Kamaru Usman the Big Loser in the ‘BMF’ Title Fight

Kamaru Usman
RIO DE JANEIRO, BRAZIL - MAY 10: UFC Mens welterweight champion Kamaru Usman of Nigeria interacts with fans during a Q&A session before the UFC 237 weigh-in at Jeunesse Arena on May 10, 2019 in Rio de Janeiro, Brazil. (Photo by Buda Mendes/Zuffa LLC/Zuffa LLC via Getty Images)

Kamaru Usman last competed in March at UFC 235, dominating Tyron Woodley in a five-round decision to win the UFC welterweight championship.

A day after, “the Nigerian nightmare,” along with his manager Ali Abdelaziz, were involved in a skirmish with Colby Covington inside a Las Vegas casino that almost turned physical.

A fight between Usman, who had a small surgery, and Covington, who was the interim welterweight champion at the time, seemed to be on the horizon.

UFC Welterweight Champion Kamaru Usman Has Been Reluctant to Defend his Belt

But the fight has yet to happen.

Usman recently said he is ready to “deliver another whooping” when the money and opponent are right, insinuating that Covington is not a worthy opponent.  But the 32-year-old Auchi, Nigeria native is only harming himself by refusing to defend his belt.

Reports have surfaced suggesting the UFC has considered stripping Usman of his crown due to the inability to get him to sign on the dotted line for a main event bout with Covington at UFC 244 in New York City.

Insert Nate Diaz and Jorge Masvidal.

BMF “Title”

The two brash fighters will compete for the made up ‘BMF’ title in place of the real welterweight belt. An assignment headlining a pay-per-view card in the ‘Big Apple’ surely comes with a large financial gain for all involved. It also comes when the interest in both athletes is at an all-time high.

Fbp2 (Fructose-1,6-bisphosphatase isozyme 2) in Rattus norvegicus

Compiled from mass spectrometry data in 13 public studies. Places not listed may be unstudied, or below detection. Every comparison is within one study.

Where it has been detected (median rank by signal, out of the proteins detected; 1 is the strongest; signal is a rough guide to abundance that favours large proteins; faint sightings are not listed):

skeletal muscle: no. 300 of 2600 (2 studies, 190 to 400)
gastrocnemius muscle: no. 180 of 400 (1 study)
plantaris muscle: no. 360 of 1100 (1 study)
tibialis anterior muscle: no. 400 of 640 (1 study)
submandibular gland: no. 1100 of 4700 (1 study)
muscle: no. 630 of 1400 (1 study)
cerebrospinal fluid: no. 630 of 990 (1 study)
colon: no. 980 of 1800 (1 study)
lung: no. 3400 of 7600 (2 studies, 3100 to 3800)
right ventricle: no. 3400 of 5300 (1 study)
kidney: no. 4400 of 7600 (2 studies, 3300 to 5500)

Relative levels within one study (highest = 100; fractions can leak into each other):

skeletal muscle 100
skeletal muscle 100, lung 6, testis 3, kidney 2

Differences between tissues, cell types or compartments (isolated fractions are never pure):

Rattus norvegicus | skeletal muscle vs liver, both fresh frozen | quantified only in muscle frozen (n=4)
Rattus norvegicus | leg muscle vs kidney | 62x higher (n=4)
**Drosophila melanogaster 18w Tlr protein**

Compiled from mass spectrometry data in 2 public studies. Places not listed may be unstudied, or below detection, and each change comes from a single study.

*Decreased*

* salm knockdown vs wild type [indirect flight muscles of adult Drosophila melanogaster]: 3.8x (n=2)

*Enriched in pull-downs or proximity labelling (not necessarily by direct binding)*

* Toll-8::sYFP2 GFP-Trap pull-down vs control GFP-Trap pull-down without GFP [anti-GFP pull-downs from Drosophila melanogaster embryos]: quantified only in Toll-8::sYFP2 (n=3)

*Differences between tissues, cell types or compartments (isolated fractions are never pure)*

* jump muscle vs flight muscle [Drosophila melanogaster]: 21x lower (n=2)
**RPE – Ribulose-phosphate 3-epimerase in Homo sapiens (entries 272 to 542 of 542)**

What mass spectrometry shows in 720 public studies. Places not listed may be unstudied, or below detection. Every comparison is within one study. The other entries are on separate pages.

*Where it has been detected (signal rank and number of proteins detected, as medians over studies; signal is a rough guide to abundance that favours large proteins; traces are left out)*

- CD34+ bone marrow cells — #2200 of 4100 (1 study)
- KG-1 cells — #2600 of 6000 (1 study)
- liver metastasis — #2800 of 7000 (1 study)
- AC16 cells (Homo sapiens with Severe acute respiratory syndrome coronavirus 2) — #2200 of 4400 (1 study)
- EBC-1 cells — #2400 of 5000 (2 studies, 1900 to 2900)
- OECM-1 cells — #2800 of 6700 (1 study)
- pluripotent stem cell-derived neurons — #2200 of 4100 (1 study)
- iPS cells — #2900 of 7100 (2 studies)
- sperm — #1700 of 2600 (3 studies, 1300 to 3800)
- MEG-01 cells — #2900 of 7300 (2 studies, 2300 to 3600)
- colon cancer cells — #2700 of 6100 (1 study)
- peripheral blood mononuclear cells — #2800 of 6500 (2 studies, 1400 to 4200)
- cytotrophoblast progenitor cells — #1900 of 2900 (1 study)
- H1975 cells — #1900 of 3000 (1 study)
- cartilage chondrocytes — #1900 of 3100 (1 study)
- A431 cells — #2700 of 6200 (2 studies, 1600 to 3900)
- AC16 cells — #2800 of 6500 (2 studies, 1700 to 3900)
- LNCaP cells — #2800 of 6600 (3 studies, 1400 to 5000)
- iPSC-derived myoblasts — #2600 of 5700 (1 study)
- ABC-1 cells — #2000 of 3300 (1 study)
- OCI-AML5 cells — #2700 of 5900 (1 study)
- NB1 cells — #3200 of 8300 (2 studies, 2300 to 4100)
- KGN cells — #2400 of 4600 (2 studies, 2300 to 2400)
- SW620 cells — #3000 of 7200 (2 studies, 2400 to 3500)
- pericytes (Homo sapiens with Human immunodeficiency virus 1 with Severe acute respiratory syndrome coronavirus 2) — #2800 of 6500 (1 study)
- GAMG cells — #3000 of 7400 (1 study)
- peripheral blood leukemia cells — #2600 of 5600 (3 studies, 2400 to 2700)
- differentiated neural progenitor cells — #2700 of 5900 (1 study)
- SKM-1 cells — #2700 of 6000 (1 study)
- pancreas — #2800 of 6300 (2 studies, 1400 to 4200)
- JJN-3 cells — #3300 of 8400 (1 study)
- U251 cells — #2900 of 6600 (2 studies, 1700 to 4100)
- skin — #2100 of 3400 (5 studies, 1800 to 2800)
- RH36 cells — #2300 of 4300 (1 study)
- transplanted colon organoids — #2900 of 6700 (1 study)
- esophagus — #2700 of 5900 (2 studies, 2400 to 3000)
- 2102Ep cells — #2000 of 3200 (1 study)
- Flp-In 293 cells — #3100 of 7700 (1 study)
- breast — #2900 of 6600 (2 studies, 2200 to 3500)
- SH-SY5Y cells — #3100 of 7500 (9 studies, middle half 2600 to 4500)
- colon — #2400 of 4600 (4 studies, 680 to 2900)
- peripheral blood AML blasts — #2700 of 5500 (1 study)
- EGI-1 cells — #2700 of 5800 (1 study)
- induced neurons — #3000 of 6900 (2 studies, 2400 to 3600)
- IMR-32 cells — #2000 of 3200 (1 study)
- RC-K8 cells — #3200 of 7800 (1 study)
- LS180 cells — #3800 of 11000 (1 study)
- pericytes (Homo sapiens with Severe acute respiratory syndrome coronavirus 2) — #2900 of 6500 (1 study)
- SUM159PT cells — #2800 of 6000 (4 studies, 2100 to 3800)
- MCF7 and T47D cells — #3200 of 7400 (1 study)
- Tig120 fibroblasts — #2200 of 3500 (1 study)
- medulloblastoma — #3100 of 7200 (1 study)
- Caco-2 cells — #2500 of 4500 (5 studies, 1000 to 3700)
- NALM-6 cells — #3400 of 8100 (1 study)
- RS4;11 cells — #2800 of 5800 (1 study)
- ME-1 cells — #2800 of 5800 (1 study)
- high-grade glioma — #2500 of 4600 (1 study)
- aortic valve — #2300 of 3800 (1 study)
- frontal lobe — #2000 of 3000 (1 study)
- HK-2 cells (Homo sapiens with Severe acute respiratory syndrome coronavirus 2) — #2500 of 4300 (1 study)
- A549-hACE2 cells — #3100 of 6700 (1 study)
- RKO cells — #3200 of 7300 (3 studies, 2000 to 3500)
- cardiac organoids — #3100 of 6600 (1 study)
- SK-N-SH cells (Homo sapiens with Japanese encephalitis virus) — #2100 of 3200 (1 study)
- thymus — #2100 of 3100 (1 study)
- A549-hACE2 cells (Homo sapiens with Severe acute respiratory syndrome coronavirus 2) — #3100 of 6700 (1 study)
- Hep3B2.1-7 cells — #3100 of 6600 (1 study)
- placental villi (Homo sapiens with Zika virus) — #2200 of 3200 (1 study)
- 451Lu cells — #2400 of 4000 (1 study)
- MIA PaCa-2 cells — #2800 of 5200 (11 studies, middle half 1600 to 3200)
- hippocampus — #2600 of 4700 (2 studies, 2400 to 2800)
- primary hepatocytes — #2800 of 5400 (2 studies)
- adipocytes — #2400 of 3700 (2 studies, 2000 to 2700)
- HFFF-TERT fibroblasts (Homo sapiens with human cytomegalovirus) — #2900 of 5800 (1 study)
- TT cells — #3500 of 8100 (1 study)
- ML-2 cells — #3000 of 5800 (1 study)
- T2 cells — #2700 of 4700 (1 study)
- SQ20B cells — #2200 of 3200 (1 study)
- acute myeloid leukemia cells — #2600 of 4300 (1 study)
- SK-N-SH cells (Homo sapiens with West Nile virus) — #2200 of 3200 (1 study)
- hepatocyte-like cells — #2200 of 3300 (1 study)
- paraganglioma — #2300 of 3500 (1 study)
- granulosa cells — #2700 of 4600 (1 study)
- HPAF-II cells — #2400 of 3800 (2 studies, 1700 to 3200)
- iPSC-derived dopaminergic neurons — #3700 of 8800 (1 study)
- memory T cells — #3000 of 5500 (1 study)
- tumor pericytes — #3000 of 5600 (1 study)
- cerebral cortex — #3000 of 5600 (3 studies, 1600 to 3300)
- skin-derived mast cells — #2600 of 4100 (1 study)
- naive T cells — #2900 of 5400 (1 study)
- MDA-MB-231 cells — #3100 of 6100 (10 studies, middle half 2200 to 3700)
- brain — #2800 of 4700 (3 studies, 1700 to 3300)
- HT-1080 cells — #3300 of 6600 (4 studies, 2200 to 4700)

Diaz is coming off an exciting win over Anthony Pettis and Masvidal just recorded the fastest knockout in UFC history over Ben Askren, rendering him unconscious in just 5 seconds.

In short, Diaz and Masvidal are capitalizing on their relevancy, something Usman has failed to take advantage of.

Regardless of who wins at Madison Square Garden in November, Covington should still be the number one contender at welterweight and the UFC can easily market him vs the Masvidal/Diaz winner. Leaving Usman with little leverage moving forward. The UFC is clearly ready to move on, fan interest is higher in the ‘BMF’ title than the real one, Usman is losing a clear pay-day and he is likely getting on Dana White’s bad side.

Usman needs to put his pride aside and give Covington the fight, even if he feels that the MAGA hat wearing Clovis, California boy does not deserve it. If he chooses not to, do not be surprised if the UFC either strips him of his belt or creates a new interim championship.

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